Mills in Alto Aragón - central eléctrica
Sagarillo is a former village in the
Sagarillo is located at the northern end of the new embalse the
on the .
The site is probably best reached from . From Huesca city take the HU-324. Then at the church of Apiés
turn to roughly the East in a gravel road —the Camino de Liendas— which will first cross the
Barranco de Barzón and then go for a more southerly course. Drive as far as you wish, but a good spot to park your
vehicle may be near an old abandoned agricultural complex. Walk the rest of the way and soon you will have the view
(1) The aquaduct deep in the valley of the Río Flumen.
vertical stroke : site of the building before it was demolished — horizontal stroke : restitution canal
(2) The end of the canal with the pressure pit at right.
(3) Situation around 1980 — larger image
© IGN.es – Vuelo interministerial
nly parts of the old hydroelectric powerplant have survived.
The power plant is located just where the water from the new Montearagón reservoir will reach eventually.
Therefore, the buildings (❶ in 3) were demolished and only the water works remain. The site nevertheless remains worth a visit.
In the aerial photo from around 1980 (3) we see in the corner top right the walls of the old village.
At the bottom in the middle are the former buildings of the power plant (❶). The channel is the white stripe that runs from top to bottom. It starts upstream from Sagarillo (❹ shown on larger image) and is over 900 m long. It is deep and wide and where it is not overgrown, one can easily walk in it (15). Where the acequia has to cross the Barranco del Mont, a solid aqueduct (❸, 16) has been built with two arches. The rest of the route runs between earthen dikes and is reinforced with masonry.
The last 100 m of the canal (❷) rise above the ground and become an aqueduct supported by arches (6).
At the end of the aqueduct, if you look closely, you can distinguish a black square, the pressure pit or cubo (10–11).
Also a gray line which is the tube that feeds the turbines.
To the left of the number ❷, a white comma is visible: an overflow.
In that place the edge of the channel is a bit lower (7, 9) and there is also a wooden trap door (8) to divert all the water to the flat terrain
next to the canal.
(4) The aquaduct of Sagarillo seen from the pressure pit.
The rock formation of the Salto de Roldán in the background.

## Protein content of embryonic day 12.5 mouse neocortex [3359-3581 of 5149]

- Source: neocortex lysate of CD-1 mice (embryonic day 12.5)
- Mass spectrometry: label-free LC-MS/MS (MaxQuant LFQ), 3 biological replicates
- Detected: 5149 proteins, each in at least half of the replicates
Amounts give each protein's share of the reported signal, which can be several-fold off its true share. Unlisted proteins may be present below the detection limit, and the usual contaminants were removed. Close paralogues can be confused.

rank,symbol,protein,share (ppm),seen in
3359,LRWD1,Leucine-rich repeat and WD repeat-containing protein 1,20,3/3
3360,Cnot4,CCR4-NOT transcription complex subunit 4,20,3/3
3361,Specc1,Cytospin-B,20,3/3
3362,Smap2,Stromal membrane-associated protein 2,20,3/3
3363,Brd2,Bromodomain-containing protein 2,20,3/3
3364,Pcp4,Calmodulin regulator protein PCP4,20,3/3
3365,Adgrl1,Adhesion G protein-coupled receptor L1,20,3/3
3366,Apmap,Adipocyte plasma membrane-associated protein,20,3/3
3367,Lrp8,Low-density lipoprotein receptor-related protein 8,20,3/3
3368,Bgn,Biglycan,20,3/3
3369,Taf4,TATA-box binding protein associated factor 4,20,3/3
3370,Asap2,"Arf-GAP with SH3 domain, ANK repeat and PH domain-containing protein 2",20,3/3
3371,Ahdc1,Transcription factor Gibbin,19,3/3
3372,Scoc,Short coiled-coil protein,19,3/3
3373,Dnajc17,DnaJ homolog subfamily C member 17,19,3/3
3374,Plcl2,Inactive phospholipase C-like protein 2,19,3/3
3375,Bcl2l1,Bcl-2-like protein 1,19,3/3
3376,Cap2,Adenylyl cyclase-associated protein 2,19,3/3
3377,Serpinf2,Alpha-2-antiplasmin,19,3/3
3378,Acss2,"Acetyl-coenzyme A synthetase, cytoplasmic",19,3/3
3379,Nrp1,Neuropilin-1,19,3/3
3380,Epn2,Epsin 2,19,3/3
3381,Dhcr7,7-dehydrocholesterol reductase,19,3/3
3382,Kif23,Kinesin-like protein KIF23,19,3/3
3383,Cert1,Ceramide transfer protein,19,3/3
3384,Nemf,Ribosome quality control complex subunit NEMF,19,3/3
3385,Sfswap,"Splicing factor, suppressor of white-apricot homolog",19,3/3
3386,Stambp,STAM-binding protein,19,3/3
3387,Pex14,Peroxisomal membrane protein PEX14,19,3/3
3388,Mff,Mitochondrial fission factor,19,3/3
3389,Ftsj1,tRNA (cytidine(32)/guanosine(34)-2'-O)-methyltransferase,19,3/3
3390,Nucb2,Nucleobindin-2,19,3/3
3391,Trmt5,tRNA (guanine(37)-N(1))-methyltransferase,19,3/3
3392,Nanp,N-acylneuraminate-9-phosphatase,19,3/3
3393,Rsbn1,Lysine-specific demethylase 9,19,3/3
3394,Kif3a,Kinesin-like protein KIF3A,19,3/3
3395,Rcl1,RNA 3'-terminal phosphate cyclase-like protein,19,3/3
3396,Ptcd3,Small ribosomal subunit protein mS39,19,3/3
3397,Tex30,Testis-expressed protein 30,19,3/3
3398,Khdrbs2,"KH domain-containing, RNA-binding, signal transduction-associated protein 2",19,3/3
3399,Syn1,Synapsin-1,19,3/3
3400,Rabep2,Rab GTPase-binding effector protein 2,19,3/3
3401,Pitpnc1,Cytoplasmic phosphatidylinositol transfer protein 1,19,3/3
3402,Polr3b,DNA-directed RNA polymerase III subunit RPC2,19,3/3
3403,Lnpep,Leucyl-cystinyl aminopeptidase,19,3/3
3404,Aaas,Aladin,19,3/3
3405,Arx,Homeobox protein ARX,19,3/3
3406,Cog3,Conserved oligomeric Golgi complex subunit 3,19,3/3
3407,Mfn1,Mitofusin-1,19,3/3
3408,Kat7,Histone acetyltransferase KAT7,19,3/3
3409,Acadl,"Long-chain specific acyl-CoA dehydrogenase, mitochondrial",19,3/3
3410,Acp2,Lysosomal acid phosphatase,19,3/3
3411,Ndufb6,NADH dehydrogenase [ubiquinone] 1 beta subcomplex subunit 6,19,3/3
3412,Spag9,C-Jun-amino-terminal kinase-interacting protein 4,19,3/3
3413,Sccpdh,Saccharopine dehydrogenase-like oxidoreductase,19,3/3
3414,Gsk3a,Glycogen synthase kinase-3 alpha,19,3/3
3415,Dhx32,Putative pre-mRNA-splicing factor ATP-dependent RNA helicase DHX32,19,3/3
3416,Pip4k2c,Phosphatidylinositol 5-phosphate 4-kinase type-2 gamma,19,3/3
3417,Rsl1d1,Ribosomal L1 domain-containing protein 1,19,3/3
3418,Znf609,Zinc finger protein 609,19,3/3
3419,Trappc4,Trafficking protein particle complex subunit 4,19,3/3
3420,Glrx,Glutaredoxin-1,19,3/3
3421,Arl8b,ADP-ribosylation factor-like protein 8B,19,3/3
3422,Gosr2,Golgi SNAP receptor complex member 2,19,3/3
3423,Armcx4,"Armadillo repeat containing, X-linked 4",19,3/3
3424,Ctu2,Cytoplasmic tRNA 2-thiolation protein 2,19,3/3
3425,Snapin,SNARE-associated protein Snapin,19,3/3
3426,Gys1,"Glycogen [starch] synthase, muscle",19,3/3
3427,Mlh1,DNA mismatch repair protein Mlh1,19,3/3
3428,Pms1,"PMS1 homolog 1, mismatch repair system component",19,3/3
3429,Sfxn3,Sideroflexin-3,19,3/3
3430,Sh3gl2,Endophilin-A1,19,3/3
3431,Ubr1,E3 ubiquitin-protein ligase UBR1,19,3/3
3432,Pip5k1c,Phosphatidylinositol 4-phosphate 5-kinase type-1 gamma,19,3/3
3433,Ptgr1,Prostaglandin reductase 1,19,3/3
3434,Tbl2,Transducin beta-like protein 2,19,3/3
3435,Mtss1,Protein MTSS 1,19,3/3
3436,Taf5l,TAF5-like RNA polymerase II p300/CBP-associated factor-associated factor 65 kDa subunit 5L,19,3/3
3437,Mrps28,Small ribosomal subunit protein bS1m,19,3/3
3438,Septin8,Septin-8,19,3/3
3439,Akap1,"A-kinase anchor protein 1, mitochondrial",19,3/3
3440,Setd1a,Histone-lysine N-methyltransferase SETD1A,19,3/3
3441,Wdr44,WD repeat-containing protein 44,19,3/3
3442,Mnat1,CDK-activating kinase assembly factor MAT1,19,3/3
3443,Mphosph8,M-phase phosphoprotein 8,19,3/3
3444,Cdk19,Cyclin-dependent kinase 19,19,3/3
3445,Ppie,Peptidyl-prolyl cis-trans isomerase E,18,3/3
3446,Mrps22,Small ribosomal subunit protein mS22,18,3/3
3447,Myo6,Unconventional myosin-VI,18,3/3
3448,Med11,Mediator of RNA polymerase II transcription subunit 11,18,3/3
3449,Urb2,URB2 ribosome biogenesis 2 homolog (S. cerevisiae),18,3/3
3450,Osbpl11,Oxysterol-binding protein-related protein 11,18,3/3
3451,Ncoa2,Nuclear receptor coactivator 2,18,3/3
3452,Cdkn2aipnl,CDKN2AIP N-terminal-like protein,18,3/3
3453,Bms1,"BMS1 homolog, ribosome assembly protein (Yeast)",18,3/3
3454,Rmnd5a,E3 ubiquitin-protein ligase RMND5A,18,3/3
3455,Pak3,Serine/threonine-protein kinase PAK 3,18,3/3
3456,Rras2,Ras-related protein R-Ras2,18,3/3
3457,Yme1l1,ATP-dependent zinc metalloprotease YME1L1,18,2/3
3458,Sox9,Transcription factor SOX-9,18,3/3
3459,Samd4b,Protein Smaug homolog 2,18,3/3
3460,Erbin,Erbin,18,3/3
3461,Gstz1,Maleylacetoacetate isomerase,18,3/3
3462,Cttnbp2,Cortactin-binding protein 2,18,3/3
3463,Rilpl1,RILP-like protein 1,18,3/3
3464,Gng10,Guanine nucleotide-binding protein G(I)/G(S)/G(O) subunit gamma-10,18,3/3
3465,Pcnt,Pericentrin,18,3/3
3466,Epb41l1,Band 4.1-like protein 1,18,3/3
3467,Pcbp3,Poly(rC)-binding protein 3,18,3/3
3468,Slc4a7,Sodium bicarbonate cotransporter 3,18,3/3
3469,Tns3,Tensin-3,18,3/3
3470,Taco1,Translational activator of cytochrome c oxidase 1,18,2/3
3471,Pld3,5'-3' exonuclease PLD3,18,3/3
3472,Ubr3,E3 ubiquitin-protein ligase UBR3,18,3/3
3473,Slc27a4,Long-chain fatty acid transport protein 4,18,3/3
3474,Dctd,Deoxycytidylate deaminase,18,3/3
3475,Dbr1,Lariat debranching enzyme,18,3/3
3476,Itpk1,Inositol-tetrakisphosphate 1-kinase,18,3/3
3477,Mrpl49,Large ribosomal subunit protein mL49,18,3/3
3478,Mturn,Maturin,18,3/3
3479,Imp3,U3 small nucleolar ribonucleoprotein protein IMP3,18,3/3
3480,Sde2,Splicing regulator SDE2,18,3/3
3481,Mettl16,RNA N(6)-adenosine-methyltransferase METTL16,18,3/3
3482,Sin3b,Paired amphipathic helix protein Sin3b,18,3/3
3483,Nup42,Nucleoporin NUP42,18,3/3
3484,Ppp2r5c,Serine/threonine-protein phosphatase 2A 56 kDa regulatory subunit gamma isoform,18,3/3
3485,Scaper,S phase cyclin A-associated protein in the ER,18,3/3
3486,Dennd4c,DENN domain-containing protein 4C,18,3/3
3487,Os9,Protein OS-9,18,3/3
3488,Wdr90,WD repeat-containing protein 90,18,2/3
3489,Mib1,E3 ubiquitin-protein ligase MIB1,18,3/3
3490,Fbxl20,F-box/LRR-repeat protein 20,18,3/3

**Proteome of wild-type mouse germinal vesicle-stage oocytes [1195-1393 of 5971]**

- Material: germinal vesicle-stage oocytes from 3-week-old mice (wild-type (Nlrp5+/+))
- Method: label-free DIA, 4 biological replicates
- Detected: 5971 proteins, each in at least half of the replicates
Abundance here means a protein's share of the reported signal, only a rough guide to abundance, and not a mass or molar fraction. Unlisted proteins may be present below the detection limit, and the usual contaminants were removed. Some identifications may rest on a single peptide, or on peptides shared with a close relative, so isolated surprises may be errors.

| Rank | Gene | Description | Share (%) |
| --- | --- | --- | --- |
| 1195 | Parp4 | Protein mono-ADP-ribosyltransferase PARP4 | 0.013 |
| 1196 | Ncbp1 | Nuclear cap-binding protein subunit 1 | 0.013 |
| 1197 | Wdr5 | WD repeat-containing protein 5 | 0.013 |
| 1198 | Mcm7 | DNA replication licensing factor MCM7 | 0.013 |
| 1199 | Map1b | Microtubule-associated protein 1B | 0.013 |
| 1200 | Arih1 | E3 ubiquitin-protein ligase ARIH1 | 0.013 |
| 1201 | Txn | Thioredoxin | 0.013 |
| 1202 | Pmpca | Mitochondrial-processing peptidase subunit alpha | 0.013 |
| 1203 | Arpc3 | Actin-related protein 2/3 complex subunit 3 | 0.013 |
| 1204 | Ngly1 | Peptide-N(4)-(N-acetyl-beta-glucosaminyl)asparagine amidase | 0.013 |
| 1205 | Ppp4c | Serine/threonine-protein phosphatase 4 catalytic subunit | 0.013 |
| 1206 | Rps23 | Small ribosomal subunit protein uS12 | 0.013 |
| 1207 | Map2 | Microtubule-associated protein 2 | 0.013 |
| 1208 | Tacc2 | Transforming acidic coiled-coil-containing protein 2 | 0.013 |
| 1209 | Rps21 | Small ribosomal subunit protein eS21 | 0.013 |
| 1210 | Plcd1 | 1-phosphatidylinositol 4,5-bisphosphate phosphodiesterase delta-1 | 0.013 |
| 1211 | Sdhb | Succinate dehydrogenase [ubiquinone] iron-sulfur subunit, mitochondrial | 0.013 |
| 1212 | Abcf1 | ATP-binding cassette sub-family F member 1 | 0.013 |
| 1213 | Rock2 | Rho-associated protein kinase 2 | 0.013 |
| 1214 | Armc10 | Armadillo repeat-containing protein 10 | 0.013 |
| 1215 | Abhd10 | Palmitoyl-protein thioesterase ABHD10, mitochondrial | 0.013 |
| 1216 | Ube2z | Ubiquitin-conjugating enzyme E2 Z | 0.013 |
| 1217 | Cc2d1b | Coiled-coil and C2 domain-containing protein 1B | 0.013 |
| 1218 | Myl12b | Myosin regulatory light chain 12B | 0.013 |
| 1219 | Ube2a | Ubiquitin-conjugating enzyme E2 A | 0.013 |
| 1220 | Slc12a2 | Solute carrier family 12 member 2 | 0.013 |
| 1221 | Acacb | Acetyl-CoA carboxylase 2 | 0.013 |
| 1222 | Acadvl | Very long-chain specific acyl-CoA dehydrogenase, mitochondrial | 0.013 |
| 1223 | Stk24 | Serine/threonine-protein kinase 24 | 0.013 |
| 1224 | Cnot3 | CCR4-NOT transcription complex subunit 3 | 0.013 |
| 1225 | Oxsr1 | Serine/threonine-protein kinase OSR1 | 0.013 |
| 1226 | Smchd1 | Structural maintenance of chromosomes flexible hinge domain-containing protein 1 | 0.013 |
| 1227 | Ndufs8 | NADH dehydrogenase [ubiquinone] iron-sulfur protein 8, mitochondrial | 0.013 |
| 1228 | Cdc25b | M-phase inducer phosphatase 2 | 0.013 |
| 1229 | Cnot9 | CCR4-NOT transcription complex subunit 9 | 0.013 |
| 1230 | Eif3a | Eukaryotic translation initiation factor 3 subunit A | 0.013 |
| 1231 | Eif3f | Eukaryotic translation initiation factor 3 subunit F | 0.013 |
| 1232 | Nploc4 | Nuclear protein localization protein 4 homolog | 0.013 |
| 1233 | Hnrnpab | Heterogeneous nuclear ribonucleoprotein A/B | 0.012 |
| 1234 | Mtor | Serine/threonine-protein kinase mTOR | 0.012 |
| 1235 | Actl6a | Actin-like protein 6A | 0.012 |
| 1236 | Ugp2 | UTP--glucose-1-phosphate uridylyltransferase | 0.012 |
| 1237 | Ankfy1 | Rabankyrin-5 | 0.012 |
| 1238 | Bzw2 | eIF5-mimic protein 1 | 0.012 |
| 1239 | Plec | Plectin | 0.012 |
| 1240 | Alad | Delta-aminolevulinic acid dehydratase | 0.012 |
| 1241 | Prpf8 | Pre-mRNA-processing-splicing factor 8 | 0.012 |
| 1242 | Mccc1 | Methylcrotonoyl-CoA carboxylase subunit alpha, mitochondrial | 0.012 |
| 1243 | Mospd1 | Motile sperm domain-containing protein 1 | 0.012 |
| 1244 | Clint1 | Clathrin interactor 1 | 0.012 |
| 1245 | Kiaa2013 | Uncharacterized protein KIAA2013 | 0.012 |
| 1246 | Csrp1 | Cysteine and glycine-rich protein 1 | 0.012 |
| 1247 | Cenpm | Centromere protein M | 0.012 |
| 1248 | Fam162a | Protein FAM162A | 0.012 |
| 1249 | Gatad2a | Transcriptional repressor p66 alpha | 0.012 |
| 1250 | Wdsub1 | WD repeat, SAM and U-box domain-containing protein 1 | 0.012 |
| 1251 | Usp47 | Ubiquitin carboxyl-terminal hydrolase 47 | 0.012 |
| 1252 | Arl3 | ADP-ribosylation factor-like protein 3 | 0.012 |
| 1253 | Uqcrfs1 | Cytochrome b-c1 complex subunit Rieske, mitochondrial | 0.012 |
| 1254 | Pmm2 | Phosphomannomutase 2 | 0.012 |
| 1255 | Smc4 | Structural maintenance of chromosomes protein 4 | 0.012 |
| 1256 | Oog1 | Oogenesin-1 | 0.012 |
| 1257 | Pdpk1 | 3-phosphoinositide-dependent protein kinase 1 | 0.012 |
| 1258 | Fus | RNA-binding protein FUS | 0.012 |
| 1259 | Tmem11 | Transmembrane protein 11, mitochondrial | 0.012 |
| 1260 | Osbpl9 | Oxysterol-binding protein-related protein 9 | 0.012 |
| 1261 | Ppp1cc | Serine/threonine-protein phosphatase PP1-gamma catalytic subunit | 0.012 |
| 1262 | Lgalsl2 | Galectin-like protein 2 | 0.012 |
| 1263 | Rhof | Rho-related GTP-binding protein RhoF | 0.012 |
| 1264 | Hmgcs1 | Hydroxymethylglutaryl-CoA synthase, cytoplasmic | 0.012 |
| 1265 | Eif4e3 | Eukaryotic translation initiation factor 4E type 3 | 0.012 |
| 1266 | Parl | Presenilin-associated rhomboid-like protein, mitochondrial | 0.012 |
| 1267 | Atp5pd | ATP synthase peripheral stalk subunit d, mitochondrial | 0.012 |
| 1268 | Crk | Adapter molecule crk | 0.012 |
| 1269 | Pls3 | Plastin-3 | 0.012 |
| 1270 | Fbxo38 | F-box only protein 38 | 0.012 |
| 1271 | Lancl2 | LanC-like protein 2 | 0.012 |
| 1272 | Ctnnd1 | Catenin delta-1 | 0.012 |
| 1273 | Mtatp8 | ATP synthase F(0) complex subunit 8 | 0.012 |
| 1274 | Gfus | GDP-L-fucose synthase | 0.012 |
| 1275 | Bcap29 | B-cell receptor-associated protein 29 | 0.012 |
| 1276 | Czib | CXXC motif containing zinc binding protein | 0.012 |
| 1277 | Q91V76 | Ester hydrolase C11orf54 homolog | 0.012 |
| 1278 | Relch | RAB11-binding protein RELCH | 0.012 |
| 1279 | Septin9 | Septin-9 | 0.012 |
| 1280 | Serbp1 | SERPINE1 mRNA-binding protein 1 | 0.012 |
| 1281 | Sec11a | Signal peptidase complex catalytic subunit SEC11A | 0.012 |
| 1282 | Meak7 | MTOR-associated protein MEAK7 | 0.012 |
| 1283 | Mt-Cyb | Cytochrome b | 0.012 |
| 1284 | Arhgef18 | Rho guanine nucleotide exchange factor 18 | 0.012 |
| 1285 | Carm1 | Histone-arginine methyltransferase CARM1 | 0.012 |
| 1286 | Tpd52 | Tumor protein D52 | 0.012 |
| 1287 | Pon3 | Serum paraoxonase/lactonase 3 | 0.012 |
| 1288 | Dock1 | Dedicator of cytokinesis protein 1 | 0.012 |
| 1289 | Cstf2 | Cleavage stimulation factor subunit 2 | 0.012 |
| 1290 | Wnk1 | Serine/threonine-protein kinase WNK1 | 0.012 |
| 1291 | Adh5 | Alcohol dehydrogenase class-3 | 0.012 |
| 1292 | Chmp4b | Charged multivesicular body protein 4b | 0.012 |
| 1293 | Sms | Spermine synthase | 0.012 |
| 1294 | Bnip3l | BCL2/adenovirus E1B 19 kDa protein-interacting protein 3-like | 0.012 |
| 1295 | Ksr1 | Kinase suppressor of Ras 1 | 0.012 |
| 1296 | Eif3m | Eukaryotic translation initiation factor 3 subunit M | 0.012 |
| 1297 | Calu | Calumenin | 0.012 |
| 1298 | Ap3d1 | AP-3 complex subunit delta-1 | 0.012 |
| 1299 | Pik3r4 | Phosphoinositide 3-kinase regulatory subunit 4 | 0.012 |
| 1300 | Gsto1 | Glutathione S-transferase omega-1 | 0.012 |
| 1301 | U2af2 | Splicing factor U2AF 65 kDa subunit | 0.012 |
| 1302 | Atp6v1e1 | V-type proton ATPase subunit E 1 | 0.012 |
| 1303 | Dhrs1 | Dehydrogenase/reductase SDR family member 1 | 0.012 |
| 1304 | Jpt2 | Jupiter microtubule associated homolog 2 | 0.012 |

(5) The aquaduct looking towards the pressure pit.
(6) The arches of the aquaduct near the overflow.
(7) Overflow and flush.
(8) Door making it possible to flush the canal.
(9) Flush (left) and overflow (❷ in picture 3).
(10) Pressure pit and feeding tube for the turbines.
(11) End of the canal with feeding tube. The mill stood at left side of picture.
The buildings have been demolished, but the parts underground are still there. The bed of the Río Flumen is densely covered in that place (below the mill in 3) with tall and dense Caña común
(Arundo donax, Spanish cane) and unruly blackberries and it took some time
to clear the exit of the underhouse (cárcavo). But it was worth every scratch.
The gravel road from Apiés to San Julián de Banzo runs between the mill and the river. The drain must therefore pass under the track and at that point (13) it is several meters deep and covered by a barrel vault supporting the road.
Closer to the mill, the roof is much lower (14) and the corridor runs in a slight bend to the discharge pipes of two turbines (12).
A small colony of bats is living there, deep inside.
(12) Discharge pipes of the turbines.
(13) Tunnel with restitution channel.
(14) Restitution channel
(15) The watersupply channel
(16) Canal crossing the Barranco del Mont (❸ in picture 3).
f we take the maps of the Instituto Geográfico Nacional (Nos. 246, 247, 285, 286; editions of 1929, '30, '35), we see that two lines leave from Sagarillo (17). One to the south serving Chibluco, Barluenga, Sasa del Abadiado, and Loporzano †
. Another branch first heads north via Apiés and Sabayes to Nueno and then descends south again, serving Arascués, Lierta, Puibolea, Esquedas, Lupiñen, Ortilla and finally Montmesa.
In the maps of 1953, branches are added in the southern sector to San Julián de Banzo and also Santa Eulalia la Mayor via Castilsabás.
From Loporzano, the network was extended to reach Bandaliés with Ayera and Arbaniés with Castejón de Arbaniés. West of Huesca it has only been extended with a short branch to Castillo de Olura near Lupiñen.
Such an extensive network (17) explains why the construction was built so large with a very wide supply channel and two turbines.
Fifteen villages around 1930 and nine more in the 1950s could demand much power, even then long before the explosion of home appliances.
A lot of water must have been available to make this power plant a somewhat reliable source of electricity.
(17) Extension of the grid served by Sagarillo in the 1950s.
†: Which is remarkable because also on the Río Flumen and much
closer to Loporzano there is another mill (grain mill and powerstation) which operated until more than halfway the 20th century.
More about this mill in: Obras hidráulicas particulares
el Gurrión I.2017, N° 146, p20–24 — Download PDF